Denmark’s LD partners with charity for revised ownership policy
Danish pension fund firm LD Pensions is collaborating with the Future-Fit Foundation to adopt the charity’s framework for sustainable business practices as the basis for its new active ownership policy.
According to the UK-based charity, the framework – the Future-Fit Business Benchmark – shows companies how to become genuinely sustainable and generates meaningful data on their effects on society and the environment.
LD Pensions has begun a major series of mandate tenders , a process due to take place over the next 12 months or more. When selecting managers, the firm said it would take into account their willingness to take the Future-Fit Business Benchmark directly to prospective companies.
LD is preparing to manage up to DKK100bn (€13.4bn) in a holiday allowances fund , established in response to a change to Danish holiday rights law in line with EU rules.
The pension fund manger said it believed influencing a firm’s actions as a shareholder was more effective that simply divesting stock.
Kristoffer Fabricius Birch, LD Pensions’ head of equities, told IPE: “Transparent and credible sustainable development indicators can make companies change behaviour, and Future-Fit is the best framework we have seen.”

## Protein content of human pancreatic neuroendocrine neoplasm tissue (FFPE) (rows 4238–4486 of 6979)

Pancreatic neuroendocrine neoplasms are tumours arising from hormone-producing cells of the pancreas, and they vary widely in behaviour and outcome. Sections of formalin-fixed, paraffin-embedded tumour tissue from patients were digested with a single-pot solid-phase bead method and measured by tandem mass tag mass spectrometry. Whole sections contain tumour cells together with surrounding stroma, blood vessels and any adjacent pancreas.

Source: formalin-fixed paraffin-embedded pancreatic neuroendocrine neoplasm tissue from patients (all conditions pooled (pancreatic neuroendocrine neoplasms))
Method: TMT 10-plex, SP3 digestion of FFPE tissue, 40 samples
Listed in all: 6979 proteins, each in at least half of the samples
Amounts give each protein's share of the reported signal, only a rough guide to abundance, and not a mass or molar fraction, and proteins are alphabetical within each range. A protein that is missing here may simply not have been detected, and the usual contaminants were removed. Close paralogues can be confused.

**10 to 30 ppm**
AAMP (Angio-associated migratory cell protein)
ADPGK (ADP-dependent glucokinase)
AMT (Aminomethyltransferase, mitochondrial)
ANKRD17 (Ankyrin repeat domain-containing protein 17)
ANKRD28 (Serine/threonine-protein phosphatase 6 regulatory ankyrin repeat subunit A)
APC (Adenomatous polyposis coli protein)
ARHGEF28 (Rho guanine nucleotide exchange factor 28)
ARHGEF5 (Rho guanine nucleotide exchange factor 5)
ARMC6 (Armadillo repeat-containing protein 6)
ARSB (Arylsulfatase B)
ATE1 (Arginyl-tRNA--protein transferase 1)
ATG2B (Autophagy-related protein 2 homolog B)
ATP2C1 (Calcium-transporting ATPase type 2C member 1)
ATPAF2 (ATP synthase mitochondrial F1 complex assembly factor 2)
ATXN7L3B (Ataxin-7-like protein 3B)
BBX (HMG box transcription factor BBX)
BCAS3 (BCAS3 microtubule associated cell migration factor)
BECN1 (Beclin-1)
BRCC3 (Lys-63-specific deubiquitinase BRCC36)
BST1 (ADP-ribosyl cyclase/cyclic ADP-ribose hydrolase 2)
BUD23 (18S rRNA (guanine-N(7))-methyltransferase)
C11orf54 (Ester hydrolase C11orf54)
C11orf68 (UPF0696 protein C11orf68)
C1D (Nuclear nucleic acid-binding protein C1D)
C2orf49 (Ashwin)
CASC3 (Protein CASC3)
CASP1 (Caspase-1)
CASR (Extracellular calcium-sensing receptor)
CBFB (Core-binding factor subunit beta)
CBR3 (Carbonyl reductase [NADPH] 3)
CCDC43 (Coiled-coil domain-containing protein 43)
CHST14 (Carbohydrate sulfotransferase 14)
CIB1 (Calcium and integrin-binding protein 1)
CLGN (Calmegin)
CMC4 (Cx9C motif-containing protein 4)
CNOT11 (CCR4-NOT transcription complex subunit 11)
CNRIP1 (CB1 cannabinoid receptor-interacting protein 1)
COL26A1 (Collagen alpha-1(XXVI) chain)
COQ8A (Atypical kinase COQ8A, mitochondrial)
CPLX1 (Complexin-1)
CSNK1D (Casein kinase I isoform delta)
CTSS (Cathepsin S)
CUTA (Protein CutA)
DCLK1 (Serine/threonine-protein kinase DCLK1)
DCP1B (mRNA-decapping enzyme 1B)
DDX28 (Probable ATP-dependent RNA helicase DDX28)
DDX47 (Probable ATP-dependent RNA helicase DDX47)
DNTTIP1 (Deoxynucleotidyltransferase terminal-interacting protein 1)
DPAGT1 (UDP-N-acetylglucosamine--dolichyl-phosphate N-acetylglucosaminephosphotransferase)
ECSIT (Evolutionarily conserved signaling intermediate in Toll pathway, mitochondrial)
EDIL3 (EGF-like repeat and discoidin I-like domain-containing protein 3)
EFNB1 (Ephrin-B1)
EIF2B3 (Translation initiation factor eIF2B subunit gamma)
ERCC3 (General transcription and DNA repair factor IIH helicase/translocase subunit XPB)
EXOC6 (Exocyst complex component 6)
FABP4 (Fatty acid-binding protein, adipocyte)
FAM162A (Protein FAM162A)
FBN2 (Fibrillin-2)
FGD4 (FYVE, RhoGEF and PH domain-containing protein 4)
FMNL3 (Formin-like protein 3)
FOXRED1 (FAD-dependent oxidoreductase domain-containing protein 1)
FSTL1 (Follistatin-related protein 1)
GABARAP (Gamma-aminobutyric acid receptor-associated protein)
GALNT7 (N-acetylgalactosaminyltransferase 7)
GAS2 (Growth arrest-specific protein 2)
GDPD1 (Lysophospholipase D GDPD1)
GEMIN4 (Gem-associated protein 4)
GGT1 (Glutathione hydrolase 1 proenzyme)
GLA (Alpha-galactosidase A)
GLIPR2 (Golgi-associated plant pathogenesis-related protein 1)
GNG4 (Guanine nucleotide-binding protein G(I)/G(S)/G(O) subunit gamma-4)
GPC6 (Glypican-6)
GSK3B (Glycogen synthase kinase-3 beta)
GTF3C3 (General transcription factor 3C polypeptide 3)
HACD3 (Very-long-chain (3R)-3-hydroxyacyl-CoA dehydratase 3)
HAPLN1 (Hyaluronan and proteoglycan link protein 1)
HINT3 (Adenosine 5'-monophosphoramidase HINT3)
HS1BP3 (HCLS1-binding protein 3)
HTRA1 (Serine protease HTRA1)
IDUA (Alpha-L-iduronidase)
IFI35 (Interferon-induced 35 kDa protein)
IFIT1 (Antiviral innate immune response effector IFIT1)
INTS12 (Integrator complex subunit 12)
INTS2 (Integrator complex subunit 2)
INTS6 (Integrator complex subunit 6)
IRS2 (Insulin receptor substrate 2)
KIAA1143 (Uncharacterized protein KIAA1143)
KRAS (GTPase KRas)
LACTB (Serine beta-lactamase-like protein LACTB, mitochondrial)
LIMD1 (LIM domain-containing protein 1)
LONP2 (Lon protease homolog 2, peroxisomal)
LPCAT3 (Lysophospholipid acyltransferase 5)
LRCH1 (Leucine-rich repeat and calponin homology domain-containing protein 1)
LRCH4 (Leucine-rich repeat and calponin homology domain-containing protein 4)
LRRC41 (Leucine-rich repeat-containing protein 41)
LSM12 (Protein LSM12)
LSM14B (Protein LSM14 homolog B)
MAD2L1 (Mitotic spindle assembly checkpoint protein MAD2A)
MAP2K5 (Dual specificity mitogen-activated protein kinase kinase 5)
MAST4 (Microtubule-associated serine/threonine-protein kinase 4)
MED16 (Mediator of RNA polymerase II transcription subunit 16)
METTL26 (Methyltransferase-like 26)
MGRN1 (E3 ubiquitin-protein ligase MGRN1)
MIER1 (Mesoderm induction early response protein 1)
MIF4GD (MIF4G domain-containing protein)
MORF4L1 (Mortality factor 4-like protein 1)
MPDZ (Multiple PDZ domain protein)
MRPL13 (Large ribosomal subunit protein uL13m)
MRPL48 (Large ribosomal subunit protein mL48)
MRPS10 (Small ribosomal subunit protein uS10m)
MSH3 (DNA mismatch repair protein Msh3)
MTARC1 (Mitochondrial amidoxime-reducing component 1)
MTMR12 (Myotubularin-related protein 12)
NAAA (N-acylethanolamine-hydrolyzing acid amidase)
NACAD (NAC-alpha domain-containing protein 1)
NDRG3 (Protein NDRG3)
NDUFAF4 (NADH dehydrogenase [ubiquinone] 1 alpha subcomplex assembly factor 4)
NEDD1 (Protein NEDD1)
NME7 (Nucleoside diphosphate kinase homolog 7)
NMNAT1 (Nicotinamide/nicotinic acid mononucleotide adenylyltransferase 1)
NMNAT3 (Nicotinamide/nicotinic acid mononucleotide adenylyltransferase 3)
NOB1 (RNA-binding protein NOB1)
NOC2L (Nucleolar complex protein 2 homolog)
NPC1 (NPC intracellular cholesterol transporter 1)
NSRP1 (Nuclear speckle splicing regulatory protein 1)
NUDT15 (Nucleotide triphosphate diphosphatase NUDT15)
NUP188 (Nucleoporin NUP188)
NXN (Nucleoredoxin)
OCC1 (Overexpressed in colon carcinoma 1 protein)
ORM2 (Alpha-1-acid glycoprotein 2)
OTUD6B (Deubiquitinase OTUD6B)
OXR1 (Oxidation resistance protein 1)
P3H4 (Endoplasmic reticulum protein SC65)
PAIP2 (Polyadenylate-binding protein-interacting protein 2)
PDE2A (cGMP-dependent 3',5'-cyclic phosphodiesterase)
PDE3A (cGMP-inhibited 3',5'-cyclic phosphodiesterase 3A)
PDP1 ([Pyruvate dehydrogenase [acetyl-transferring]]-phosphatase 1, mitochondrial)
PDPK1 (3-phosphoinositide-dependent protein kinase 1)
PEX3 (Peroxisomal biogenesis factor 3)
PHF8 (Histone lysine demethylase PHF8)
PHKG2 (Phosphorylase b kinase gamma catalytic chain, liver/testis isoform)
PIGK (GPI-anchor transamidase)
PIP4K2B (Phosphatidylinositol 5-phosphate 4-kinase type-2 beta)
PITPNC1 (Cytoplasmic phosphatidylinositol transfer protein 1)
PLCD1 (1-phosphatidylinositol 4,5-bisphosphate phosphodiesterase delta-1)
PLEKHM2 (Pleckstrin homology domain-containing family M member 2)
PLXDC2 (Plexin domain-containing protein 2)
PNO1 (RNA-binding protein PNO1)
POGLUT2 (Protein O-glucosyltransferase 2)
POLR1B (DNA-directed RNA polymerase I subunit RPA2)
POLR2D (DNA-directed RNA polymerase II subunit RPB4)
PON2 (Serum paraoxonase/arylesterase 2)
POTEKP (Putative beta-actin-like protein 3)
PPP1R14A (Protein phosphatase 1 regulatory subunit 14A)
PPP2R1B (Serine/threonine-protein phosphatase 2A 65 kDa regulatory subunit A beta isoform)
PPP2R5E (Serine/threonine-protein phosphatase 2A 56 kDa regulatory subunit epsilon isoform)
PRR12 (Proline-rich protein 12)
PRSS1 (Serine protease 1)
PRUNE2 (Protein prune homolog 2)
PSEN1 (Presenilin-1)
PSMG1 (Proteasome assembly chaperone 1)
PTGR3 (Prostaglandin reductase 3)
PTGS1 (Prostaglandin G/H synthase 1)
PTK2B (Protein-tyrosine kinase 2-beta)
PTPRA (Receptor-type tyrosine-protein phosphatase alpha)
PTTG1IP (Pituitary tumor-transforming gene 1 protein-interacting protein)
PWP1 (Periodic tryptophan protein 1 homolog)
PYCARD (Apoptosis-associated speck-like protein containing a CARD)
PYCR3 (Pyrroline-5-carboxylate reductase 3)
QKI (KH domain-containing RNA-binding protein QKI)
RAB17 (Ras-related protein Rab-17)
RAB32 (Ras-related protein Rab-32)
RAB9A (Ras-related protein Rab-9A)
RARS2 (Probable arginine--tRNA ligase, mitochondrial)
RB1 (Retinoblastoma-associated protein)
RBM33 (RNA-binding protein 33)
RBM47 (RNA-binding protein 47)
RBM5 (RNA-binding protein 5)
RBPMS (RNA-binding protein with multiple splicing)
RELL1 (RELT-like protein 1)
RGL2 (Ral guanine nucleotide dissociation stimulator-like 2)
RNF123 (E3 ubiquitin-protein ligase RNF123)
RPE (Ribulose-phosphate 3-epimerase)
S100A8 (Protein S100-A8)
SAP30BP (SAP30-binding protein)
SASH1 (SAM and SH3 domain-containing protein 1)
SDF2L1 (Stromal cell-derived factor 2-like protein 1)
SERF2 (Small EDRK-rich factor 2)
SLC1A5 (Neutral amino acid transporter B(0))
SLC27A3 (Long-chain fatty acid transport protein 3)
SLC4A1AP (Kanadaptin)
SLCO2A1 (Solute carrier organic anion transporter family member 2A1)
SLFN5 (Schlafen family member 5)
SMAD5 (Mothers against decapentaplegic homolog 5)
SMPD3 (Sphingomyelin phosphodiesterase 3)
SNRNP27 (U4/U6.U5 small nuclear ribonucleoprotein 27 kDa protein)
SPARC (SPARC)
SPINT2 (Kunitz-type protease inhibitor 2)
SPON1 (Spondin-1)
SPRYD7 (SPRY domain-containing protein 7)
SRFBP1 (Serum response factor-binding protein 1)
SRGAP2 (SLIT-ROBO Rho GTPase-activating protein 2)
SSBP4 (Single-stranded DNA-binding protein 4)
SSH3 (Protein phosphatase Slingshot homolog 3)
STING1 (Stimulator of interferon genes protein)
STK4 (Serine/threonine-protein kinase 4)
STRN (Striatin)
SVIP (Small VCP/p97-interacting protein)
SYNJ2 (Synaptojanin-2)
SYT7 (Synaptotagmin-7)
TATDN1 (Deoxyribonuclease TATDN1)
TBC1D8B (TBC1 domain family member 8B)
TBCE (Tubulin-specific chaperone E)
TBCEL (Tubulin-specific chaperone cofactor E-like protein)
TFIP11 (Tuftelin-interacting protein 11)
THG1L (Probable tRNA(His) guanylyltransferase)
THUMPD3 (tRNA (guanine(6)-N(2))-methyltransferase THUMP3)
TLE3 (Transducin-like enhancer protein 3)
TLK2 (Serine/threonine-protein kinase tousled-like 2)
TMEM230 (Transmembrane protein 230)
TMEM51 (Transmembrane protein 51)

The partnership reflects changes LD Pensions made to its active ownership policy earlier this year, which put more emphasis on supporting investee companies in acting sustainably and responsibly with regard to the environment and society. The previous policy focused more on minimising investment risks by including ESG (environmental, social and governance) criteria when investing, according to Fabricius Birch.
LD Pensions said the Future-Fit foundation offered a practical tool for companies to measure and report their own social and environmental impact. Previously, it said, the industry has lacked concrete data on how businesses can be run lucratively and sustainably at the same time.
“Once we’ve educated our managers, we ask them to take this to companies when they meet them on a regular basis,” Fabricius Birch told IPE. “That’s how I think we can have an impact. I don’t believe in just divesting or tilting portfolios towards companies that help the climate.”
The pension fund firm launched a tender process last month for a global equities mandate that would be managed to have a positive impact on the environment, called the ‘Positive Pursuits’ mandate. This phrase, coined by the Future-Fit Foundation, refers to any activity with an outcome that can aid the transition to a more sustainable society.
However, the new partnership with Future-Fit would apply to all of LD Pension’s investments, Fabricius Birch said.
“What we really want to do with every security we own is to encourage and support companies reducing their own negative impact on the world, and become ‘future fit’ as they define it, and that is done by operating within the planetary and social boundaries that we all face,” he said.
LD Pensions said that, while it was positive that many companies reported on how they improve the sustainability of their production methods year-on-year, the foundation’s framework examined how such activity related to global limits such as temperature rise and material resources, rather than simply comparing behaviour against past performance.